Wednesday 8 July 2020

How does a Voiceover Artist deal with difficult scripts?

Scripts, copy, words – whatever you call the information or concepts you are essentially going to narrate or tell a story. Our voiceover artists are such pros when they read copy but even with the best voices in the world some words can be tricky to say out loud.

However, what do you do when you get a difficult script or rather a tricky script to deal with? Firstly, what is tricky? In many cases the scripts are tricky simply because someone who wrote it, wrote it for the visual element i.e. to be read internally rather than to be heard externally. 

In this case, this is tricky because they haven’t appreciated the differences of the written and spoken word and how they differ. Length and timing, grouping words together so they (words and concepts) don’t get bogged down and muddy.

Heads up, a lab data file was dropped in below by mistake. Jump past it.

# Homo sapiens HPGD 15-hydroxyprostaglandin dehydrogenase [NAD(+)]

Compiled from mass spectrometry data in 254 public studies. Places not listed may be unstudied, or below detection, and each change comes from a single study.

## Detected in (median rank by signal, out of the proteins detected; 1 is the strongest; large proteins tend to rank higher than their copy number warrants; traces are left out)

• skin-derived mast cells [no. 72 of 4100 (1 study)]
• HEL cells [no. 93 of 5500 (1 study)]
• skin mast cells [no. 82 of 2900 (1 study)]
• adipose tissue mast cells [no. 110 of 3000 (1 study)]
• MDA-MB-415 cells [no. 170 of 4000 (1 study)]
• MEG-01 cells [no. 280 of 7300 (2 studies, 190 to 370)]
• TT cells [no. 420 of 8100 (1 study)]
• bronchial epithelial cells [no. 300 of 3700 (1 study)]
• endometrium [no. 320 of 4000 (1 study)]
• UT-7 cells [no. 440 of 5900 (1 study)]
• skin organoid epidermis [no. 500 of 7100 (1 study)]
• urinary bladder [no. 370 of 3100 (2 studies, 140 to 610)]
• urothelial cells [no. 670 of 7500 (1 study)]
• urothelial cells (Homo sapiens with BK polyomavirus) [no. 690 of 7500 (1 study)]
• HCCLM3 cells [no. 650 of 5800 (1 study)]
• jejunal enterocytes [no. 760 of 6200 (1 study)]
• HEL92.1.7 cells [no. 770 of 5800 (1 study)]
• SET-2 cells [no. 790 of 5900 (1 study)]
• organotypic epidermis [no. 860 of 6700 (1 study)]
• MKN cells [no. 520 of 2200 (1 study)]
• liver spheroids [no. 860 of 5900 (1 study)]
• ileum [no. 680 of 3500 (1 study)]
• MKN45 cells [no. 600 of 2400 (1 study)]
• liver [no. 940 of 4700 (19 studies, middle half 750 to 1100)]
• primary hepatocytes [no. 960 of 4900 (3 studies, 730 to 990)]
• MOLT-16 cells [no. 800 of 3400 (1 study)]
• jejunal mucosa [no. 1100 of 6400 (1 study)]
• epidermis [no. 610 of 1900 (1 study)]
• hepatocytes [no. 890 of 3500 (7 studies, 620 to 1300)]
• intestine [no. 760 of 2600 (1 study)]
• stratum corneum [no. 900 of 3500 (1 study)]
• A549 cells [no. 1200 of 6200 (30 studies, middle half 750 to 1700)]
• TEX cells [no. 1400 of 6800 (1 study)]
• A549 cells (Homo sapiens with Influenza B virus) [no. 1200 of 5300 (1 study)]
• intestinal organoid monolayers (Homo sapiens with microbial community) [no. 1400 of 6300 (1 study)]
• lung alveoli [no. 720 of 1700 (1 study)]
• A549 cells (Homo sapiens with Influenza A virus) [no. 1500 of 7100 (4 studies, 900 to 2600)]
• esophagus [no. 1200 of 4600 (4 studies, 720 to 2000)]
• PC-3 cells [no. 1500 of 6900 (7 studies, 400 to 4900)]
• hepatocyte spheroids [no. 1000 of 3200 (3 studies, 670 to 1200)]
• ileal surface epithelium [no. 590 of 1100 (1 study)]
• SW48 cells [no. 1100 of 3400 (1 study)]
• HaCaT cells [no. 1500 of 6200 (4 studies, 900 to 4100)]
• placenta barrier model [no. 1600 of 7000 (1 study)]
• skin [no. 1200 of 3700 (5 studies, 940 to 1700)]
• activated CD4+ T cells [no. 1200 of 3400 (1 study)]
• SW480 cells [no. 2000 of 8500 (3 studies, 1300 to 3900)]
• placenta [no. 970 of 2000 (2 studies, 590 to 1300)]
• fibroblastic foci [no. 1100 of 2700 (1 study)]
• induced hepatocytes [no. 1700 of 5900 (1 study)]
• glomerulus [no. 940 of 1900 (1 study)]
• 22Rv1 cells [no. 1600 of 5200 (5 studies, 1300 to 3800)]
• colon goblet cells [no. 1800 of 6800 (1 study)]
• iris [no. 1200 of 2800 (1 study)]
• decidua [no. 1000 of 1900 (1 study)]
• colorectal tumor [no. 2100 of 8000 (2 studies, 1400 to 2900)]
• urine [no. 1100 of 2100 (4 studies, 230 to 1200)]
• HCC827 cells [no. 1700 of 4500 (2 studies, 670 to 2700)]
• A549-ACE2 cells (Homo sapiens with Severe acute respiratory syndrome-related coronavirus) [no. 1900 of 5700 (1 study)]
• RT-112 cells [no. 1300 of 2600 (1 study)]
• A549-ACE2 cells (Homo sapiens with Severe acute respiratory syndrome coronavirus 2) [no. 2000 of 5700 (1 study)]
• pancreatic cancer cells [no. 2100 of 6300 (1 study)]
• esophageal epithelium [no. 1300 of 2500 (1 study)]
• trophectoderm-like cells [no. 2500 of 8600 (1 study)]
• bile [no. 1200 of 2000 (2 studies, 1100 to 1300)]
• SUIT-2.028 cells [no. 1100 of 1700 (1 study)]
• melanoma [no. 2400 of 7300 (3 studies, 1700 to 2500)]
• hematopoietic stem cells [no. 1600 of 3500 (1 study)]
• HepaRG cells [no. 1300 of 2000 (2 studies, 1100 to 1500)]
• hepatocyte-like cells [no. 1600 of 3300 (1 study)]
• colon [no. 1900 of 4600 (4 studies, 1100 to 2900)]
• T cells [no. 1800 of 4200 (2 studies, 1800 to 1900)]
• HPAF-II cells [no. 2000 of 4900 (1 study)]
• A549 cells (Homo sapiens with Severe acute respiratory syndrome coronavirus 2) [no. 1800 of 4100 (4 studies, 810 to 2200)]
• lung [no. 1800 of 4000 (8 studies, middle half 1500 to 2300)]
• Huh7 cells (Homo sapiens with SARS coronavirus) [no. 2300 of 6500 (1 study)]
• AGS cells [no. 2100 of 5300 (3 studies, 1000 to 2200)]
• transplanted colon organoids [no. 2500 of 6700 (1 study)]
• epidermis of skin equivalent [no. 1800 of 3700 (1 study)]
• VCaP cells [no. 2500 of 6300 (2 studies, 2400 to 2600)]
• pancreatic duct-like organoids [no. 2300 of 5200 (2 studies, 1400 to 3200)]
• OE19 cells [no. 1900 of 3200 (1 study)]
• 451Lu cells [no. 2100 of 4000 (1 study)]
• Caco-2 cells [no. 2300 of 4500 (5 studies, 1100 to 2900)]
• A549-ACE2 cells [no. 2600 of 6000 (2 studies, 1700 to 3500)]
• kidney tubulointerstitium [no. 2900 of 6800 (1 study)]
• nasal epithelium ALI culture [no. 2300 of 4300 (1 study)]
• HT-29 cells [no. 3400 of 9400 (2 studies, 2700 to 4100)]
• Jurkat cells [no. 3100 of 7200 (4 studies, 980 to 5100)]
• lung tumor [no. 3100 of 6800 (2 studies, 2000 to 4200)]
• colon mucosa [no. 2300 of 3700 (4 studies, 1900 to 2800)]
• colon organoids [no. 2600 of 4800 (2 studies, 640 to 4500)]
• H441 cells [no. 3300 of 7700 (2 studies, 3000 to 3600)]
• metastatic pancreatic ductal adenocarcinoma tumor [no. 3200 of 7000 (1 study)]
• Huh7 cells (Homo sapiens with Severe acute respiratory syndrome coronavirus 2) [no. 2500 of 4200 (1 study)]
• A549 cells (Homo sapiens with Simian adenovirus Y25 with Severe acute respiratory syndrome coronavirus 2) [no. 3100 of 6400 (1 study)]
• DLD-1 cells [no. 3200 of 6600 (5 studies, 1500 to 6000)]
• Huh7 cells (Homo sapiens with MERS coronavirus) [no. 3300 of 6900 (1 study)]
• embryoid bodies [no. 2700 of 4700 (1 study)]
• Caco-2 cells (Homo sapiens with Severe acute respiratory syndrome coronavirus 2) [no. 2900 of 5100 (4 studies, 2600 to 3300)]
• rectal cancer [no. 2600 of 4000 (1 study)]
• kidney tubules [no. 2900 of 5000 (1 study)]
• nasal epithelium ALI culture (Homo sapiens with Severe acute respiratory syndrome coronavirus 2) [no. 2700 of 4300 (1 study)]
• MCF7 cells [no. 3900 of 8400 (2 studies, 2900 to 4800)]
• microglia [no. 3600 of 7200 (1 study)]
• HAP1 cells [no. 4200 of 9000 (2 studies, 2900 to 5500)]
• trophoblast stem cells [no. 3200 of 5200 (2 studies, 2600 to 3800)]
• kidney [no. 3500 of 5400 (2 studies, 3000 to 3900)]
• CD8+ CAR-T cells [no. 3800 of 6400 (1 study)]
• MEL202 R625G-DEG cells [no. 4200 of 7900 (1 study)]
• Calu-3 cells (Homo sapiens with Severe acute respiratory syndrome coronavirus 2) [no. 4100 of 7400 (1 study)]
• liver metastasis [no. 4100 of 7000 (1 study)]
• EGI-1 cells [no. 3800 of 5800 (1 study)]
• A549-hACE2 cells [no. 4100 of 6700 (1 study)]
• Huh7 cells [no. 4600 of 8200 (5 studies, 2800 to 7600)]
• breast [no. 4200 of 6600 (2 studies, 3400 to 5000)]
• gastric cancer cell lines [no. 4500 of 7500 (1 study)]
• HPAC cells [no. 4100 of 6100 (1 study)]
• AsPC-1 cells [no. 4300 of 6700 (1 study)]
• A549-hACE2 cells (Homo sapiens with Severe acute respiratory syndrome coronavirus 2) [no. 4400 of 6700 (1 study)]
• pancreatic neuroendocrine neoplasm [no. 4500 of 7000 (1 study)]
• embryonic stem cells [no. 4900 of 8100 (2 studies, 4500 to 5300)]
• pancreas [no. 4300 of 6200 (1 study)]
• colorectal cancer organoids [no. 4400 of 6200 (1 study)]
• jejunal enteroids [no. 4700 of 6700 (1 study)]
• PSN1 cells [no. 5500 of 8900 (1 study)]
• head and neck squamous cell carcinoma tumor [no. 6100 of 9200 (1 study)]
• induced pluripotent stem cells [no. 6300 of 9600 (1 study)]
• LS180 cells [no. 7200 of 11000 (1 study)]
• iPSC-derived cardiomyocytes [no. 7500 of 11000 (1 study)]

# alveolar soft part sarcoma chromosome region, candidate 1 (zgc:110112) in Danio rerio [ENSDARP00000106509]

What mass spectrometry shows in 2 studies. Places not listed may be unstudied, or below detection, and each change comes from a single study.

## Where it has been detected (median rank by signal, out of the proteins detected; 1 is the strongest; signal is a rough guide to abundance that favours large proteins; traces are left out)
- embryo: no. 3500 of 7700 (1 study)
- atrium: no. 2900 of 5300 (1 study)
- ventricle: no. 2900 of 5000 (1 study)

As a first port of call, ask the client to clarify. They may not have realised and they may appreciate it when you do ask. This is also helpful if you sense that some of the figures or concepts in some texts are incorrect. If in doubt, shout.

Sometimes text is tricky because of the subject. Medical, finance and specialised material can often deal with names and concepts that are involved and convoluted. Again, check with the client especially with pronunciations of words and ideas as well as appreciations and other areas.

At times texts can be filled with a whole list of names and sometimes they can be in other languages. For example, at awards ceremonies you could be the voice of God and so you need to enunciate various names. So again, ask someone and as a VOG you are quite within your rights to ask for either a written or audio guide.

Again, text can simply not make sense and the client signs it off and you read it anyway. If so then go for it, depending on the application of the audio, it may make sense at the end. And if in doubt, offer to record an alternative so they have options later on.

Next time you face a tricky script get on of our voiceovers to record.